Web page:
Brain Tumor Glossary of Terms
Easily explore the meaning of hundreds of medical terms or words, many directly used in brain tumor-related terminology.
- Observational Study
A type of study in which individuals are observed or certain outcomes are measured. No attempt is made to affect the outcome (for example, no treatment is given).
- Occipital brain tumor
A tumor in the area of or relating to the occipital lobe. The occipital lobe is the posterior lobe of each cerebral hemisphere that is separated medially from the parietal lobe by the parieto-occipital sulcus, is indistinctly separated more laterally from the temporal and parietal lobes, bears the visual areas, and has the form of a 3-sided pyramid.
Describes the legal use of a prescription drug to treat a disease or condition for which the drug has not been approved by the U.S. Food and Drug Administration.
Also called a mixed glioma, an astrocytoma with a high proportion of oligodendroglioma cells.
A cell that forms the myelin sheath (a layer that covers and protects nerve cells) in the brain and spinal cord. An oligodendrocyte is a type of glial cell.
- Oligodendroglial Tumor
A rare, slow-growing tumor that begins in oligodendrocytes (cells that cover and protect nerve cells in the brain and spinal cord). Also called oligodendroglioma.
Oligodendroglioma. May be subdivided into primary brain tumors and the more common, secondary brain tumors. Primary brain tumors (for example astrocytoma, craniopharyngioma, glioma, ependymoma, neuroglioma, oligodendroglioma, glioblastoma multiforme, meningioma, medulloblastoma) arise from the uncontrolled proliferation of cells within the brain. Secondary brain tumors occur from the spread of cancer into the brain from a distant cancerous organ (metastasis).
Gene that is a mutated (changed) form of a gene involved in normal cell growth. Oncogenes may cause the growth of cancer cells. Mutations in genes that become oncogenes can be inherited or caused by being exposed to substances in the environment that cause cancer.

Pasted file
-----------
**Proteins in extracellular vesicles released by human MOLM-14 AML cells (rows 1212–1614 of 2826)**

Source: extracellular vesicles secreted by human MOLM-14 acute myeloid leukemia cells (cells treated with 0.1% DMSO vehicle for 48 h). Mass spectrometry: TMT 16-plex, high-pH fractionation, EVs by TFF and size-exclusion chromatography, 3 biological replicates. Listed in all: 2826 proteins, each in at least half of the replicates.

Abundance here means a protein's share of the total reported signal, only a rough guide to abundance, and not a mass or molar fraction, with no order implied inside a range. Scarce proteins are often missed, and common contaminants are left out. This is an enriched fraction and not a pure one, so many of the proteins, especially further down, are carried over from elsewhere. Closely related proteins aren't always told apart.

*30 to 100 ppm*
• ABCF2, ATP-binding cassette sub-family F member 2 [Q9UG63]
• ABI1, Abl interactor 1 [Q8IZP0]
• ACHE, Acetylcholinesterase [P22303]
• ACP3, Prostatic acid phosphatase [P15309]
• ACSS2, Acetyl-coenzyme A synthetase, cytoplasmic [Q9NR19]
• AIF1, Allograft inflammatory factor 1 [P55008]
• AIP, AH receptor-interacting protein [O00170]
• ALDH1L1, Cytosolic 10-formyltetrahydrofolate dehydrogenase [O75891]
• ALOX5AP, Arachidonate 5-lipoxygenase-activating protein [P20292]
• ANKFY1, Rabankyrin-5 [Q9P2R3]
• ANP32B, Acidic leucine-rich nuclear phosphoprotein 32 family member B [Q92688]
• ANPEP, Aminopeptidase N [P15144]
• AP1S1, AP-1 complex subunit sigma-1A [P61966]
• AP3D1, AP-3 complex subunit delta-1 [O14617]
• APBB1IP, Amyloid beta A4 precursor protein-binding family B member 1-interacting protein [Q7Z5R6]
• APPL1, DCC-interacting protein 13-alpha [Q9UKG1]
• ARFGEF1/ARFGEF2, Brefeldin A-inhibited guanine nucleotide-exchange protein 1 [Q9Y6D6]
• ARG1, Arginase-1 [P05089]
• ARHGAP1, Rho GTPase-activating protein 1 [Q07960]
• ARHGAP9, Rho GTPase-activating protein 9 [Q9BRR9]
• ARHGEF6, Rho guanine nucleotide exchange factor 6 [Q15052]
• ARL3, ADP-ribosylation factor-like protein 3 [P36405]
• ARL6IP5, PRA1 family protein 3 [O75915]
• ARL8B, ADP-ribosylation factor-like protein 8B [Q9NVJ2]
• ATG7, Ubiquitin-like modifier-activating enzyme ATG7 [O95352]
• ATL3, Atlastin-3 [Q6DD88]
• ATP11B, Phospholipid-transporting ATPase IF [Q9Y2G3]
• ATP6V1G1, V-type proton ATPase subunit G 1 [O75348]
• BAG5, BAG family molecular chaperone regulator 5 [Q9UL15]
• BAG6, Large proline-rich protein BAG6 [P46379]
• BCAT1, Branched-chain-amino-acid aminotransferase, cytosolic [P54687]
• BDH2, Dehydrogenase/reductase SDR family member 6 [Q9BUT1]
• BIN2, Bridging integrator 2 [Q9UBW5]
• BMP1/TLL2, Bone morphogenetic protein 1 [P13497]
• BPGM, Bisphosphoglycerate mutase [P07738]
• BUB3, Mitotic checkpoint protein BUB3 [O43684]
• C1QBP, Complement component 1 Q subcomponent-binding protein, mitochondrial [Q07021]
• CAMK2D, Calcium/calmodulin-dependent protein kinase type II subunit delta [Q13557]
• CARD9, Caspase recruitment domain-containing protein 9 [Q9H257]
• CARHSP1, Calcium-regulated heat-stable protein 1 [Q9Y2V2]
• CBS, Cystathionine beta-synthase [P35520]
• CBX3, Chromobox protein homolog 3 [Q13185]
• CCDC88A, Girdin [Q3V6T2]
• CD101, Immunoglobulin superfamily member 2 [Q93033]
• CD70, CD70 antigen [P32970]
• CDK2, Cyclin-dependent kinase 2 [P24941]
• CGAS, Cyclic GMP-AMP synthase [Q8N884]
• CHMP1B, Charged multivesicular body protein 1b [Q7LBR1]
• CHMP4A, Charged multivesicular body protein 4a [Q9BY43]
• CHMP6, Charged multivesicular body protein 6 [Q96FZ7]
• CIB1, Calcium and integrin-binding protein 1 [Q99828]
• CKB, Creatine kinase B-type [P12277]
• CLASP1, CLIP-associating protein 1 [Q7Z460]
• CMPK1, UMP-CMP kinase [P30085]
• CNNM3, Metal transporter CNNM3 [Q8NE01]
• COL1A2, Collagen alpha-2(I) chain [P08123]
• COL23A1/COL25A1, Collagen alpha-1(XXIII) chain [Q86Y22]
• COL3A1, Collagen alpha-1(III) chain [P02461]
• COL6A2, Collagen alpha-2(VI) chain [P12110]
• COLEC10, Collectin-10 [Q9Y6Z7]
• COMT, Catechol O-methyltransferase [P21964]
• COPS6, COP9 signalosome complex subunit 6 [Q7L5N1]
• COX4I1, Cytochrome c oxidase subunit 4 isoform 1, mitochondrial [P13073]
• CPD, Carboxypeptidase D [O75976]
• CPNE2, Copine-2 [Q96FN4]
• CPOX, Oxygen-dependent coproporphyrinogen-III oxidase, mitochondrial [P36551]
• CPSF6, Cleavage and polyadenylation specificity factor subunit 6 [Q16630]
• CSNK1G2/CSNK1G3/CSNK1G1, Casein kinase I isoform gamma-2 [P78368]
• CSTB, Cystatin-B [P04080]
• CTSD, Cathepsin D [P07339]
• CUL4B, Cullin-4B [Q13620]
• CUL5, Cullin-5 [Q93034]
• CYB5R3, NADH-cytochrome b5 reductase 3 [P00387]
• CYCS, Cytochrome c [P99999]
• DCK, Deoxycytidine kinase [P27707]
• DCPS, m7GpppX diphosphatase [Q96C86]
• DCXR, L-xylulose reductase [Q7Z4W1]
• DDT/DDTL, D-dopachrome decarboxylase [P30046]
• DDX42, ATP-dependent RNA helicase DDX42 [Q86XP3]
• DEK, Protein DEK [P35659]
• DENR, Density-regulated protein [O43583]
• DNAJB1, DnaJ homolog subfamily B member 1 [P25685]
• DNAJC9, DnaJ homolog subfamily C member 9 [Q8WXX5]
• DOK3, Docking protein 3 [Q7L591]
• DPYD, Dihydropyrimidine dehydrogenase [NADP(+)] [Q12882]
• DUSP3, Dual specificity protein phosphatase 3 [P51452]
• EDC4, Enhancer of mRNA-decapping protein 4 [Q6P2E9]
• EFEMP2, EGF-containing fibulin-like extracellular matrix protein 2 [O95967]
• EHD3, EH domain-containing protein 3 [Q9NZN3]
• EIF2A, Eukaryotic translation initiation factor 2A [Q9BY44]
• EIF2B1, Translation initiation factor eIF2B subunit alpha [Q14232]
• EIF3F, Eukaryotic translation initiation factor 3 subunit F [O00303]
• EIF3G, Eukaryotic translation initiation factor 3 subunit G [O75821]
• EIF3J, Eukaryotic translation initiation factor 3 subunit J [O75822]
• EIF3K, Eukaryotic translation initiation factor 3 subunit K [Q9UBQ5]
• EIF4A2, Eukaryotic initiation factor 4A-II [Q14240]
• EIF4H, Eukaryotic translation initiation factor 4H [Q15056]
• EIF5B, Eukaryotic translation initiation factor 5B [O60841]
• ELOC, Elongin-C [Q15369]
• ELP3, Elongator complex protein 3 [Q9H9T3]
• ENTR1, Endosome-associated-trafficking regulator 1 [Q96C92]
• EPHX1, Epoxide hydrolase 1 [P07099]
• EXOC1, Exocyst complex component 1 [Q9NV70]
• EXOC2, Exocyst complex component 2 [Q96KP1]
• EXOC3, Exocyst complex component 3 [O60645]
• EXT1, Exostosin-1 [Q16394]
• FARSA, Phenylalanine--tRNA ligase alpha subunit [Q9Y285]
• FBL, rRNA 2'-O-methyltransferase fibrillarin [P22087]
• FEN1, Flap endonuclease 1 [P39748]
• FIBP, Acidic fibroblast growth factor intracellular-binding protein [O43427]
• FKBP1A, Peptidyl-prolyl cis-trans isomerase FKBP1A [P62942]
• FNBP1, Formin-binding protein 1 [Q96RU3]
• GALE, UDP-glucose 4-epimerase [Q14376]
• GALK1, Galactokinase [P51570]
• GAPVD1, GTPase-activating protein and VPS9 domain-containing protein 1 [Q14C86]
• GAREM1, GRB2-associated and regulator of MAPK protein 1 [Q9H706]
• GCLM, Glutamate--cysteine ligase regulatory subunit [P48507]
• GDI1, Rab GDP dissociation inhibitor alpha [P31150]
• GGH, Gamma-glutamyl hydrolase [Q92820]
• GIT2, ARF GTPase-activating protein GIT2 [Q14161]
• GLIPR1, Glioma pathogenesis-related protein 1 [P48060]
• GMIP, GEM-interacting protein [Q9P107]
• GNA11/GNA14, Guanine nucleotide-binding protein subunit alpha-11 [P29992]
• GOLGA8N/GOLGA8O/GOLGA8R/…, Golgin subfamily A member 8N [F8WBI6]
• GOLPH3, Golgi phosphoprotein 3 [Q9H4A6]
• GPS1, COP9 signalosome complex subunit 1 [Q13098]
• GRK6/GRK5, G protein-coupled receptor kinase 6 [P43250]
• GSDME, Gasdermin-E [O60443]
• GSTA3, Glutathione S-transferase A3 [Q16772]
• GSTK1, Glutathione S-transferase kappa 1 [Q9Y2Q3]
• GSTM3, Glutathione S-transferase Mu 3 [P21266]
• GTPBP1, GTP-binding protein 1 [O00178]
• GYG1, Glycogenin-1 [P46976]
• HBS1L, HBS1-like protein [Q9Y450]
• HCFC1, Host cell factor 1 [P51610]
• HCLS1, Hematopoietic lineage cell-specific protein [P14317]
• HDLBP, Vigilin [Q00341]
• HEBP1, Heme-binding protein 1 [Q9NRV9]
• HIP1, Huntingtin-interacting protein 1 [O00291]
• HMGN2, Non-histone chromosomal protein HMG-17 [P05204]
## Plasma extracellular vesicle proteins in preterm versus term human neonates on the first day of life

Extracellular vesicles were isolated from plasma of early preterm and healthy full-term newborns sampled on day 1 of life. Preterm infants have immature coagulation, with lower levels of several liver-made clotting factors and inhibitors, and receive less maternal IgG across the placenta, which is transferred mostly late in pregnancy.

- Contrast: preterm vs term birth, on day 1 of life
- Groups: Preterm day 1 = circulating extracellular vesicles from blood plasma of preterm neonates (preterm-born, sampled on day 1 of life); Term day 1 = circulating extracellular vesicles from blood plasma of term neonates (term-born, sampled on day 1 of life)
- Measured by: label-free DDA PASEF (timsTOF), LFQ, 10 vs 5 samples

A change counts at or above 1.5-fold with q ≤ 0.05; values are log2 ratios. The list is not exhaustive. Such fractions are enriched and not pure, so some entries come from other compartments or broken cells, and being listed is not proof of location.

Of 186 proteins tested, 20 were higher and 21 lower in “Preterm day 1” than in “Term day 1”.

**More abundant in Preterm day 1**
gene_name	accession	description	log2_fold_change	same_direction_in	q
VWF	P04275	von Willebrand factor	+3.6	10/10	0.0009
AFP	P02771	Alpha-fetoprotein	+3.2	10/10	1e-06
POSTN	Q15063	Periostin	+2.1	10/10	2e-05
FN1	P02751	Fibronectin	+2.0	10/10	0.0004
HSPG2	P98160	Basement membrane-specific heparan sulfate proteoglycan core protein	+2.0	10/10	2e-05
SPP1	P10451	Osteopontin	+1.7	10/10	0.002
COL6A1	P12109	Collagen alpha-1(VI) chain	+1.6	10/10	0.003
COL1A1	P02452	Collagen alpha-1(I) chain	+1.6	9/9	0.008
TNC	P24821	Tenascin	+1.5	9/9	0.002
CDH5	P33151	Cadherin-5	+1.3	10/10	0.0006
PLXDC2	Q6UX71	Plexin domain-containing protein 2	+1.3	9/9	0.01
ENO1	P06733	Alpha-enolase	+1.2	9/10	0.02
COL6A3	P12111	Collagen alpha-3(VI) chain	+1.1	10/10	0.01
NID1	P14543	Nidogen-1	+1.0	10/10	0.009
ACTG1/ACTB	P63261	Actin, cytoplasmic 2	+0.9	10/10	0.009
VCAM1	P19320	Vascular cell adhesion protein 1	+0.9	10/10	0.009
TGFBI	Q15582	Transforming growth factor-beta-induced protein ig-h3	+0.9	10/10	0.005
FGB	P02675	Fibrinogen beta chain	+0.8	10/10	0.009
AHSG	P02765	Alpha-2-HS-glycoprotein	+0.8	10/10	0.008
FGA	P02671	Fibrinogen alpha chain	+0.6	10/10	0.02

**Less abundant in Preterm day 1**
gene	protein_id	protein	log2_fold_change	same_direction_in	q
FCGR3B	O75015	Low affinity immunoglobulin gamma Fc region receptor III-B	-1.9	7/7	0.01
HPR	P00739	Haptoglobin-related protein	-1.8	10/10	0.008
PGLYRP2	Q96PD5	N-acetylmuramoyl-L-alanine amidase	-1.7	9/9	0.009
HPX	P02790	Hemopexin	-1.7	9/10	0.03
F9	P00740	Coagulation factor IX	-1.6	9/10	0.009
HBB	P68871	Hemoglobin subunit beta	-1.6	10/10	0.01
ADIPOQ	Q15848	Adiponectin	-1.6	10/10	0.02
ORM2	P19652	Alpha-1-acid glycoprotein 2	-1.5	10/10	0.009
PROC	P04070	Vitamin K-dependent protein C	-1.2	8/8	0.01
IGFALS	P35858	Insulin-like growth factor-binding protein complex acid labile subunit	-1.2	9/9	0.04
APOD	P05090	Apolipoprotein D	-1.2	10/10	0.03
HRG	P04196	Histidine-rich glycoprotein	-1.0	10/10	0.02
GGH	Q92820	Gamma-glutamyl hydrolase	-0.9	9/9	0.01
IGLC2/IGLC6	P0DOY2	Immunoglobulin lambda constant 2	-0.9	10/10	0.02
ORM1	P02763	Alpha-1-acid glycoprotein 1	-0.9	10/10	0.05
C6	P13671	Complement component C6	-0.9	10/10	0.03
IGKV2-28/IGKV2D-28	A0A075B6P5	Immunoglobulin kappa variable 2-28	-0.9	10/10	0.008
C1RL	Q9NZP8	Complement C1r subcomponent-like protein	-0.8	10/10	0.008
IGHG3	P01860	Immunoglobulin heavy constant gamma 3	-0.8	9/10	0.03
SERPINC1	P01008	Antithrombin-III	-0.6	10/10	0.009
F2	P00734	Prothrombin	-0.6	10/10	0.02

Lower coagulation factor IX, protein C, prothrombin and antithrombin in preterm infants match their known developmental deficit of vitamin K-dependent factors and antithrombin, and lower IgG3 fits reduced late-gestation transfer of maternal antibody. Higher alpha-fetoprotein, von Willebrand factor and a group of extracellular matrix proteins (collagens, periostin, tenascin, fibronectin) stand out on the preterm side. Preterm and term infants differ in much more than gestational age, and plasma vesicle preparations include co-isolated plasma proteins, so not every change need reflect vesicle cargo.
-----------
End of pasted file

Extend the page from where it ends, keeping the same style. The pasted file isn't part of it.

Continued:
A doctor who specializes in treating cancer. Some oncologists specialize in a particular type of cancer treatment. For example, a radiation oncologist specializes in treating cancer with radiation.
The study of cancer.
The lysis (breakdown) of cancer cells. This can be caused by chemical or physical means (for example, strong detergents or high-energy sound waves) or by infection with a strain of virus that can lyse cells.
- Open Label Study
A type of study in which both the health providers and the patients are aware of the drug or treatment being given.
- Optic glioma
A slow-growing glioma of the optic nerve or optic chiasm heralded by visual loss, often with secondary strabismus followed by proptosis and loss of ocular movements.
- Overall Survival Rate
The percentage of people in a study or treatment group who are alive for a certain period of time after they were diagnosed with or treated for a disease, such as cancer. The overall survival rate is often stated as a five-year survival rate, which is the percentage of people in a study or treatment group who are alive five years after diagnosis or treatment. Also called survival rate.